Next Steps

     We are now at the final stage of preparation.  We are keeping to our target of start of construction before the end of the year.  We are proceeding in earnest with the next steps.  Our experts in the Highways Department, aided by independent experts, are doing final checking of the budget for the construction to ensure its cost effectiveness.  We understand fully that our funding application will need to contain detailed support information.  We are also handling the land clearance issue with sensitivity, to ensure that affected households are provided with appropriate and reasonable rehousing options.

     Ladies and gentlemen, I believe it is the time to act. It is the time to turn the conclusion of years of debate into reality. It is the time to create decades of new opportunities for Hong Kong and our next generations.

     Indeed, planning major infrastructure well ahead into  the future has been part of our own success stories for decades. In 1970s, we decided to build the mass transit railway system when the community was pretty much satisfied with the services of the franchise buses and did not see the need for a new mode of transport. In the 1990s, we kicked off the Airport Core Programme when taking a flight was considered by many as a privilege of the business travellers and wealthy vacation goers.  Time is the best jury for these decisions.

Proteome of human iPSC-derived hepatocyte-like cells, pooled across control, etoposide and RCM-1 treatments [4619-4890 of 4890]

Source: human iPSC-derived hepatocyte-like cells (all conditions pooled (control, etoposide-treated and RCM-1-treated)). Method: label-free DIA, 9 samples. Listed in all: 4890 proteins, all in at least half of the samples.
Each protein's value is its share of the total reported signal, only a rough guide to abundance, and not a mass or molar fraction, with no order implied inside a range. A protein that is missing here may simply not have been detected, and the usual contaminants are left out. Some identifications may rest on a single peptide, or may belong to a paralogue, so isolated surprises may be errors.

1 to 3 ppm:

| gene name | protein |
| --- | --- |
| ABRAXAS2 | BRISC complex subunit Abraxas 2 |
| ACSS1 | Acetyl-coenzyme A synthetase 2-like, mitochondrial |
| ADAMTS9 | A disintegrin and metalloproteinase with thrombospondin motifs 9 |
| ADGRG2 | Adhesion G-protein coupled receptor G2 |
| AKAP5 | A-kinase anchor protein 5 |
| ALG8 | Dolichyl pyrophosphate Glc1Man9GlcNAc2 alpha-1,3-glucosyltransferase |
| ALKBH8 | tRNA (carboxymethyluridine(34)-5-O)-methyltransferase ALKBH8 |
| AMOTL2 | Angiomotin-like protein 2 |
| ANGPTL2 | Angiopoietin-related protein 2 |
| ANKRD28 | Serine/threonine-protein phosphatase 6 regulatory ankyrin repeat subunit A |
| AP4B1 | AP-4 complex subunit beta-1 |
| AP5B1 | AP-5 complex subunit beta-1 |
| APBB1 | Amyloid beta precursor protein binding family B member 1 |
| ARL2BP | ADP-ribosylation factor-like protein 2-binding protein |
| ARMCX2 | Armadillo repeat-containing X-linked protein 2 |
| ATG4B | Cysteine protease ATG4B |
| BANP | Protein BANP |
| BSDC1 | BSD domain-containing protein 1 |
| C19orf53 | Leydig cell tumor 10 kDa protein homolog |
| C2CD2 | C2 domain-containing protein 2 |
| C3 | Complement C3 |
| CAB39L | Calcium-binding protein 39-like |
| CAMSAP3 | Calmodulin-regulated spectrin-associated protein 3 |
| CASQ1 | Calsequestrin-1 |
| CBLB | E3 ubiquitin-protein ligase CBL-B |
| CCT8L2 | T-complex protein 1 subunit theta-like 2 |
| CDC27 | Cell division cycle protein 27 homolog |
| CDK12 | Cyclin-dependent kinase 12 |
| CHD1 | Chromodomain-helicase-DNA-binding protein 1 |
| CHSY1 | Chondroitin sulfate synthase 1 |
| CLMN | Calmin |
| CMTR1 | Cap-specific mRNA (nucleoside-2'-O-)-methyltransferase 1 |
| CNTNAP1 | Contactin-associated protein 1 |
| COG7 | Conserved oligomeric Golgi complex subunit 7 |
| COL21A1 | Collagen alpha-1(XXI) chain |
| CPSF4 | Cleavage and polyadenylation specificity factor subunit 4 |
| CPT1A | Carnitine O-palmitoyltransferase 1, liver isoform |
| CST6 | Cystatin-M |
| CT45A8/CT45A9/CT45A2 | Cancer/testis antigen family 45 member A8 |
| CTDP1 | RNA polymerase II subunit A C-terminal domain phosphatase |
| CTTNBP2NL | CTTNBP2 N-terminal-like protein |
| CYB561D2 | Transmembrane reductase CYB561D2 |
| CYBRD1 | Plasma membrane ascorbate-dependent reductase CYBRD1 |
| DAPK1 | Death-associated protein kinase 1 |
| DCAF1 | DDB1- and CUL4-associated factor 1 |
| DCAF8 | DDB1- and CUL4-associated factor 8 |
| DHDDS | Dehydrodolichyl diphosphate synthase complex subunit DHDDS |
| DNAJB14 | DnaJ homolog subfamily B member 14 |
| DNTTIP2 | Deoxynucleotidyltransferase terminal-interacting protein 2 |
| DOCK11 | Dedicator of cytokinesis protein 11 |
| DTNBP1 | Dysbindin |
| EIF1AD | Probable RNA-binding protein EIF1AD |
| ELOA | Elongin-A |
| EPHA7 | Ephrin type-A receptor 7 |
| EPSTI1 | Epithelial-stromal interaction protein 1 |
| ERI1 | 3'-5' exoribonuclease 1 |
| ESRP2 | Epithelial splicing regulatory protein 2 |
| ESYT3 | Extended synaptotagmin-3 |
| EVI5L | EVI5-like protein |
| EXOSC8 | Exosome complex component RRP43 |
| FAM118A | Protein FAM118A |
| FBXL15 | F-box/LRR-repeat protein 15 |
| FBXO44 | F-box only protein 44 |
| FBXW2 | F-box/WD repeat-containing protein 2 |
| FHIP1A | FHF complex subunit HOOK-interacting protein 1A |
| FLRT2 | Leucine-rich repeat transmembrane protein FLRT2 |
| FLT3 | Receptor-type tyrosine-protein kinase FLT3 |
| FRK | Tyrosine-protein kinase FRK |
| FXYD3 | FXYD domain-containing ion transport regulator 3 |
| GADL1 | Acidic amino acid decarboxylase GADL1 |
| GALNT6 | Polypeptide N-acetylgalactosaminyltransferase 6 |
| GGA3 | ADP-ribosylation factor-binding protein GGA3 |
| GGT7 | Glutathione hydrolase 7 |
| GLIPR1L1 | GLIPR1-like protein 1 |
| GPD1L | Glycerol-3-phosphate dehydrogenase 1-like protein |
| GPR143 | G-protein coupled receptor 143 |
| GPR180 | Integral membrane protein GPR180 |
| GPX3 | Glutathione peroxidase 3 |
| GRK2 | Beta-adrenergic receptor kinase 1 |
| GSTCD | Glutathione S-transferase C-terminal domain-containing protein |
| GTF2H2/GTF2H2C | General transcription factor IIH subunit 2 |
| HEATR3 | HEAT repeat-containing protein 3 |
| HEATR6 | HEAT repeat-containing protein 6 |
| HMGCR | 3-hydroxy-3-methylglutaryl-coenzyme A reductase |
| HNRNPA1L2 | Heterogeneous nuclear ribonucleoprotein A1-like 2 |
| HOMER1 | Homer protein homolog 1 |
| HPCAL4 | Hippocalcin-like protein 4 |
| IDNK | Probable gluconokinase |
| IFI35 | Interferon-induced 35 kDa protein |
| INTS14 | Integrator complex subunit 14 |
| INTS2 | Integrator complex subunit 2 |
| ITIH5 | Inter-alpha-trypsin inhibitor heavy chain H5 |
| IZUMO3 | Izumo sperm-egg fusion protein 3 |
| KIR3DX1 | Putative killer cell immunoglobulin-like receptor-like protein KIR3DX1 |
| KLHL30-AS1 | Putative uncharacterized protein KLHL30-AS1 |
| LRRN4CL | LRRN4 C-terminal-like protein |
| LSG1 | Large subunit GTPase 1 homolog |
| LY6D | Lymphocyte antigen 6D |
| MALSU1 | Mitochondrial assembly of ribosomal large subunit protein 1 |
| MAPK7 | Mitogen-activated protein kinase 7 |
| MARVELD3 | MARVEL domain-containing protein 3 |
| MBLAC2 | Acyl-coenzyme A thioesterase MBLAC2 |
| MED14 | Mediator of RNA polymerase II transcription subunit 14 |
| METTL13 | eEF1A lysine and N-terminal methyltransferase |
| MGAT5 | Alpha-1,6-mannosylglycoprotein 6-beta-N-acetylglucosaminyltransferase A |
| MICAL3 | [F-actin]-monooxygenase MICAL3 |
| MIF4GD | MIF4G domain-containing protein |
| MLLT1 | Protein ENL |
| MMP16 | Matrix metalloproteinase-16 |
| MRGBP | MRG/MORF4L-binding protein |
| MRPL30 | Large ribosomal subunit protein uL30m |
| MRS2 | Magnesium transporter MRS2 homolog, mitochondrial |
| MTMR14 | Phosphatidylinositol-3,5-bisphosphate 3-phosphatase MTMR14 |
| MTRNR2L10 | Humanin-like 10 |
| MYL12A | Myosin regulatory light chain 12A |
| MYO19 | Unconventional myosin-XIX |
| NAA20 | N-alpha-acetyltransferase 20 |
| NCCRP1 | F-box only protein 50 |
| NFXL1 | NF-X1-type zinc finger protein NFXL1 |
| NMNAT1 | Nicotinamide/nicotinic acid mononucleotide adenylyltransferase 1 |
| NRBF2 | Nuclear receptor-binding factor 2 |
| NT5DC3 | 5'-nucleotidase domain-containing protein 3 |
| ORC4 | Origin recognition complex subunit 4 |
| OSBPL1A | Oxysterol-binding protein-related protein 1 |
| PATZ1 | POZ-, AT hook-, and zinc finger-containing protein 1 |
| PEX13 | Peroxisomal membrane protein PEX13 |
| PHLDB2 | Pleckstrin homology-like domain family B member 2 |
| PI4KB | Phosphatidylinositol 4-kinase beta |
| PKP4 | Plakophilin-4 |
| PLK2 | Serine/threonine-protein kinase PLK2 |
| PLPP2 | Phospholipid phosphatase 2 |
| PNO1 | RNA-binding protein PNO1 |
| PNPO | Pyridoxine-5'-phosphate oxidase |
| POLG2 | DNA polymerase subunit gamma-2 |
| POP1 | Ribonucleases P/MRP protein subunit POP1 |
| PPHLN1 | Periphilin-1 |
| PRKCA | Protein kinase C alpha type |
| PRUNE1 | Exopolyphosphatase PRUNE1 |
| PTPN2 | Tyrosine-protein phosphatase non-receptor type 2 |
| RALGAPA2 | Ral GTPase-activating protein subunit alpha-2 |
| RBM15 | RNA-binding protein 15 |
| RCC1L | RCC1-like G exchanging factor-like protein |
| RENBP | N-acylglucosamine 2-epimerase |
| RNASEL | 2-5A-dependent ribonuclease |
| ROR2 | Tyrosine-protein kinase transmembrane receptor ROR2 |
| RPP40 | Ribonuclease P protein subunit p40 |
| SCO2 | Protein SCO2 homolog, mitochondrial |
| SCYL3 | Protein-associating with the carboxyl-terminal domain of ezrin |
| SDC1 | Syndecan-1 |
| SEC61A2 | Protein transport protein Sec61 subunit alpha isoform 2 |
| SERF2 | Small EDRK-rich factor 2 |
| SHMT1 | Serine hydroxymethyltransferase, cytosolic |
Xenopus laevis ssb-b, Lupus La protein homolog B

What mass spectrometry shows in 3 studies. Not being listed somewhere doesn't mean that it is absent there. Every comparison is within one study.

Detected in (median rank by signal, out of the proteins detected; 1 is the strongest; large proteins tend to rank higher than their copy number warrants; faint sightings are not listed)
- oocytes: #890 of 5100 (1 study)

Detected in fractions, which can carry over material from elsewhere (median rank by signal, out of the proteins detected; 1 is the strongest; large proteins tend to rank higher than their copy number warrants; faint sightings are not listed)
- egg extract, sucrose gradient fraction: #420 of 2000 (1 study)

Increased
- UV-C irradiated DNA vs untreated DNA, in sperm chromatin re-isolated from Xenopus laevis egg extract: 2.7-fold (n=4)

Promoting Hong Kong's sustainable economic development through infrastructure projects is a major goal of the SAR Government. We have been pushing ahead with the 10 major infrastructure projects, including the XRL.  These will consolidate our status as a global city, maintain our competitiveness and ensure Hong Kong remains a bright spot on the map for this part of the world.

     I look to all of you for your continued support of this project.

     Thank you very much.

Ends/Friday, October 9, 2009
Issued at HKT 20:55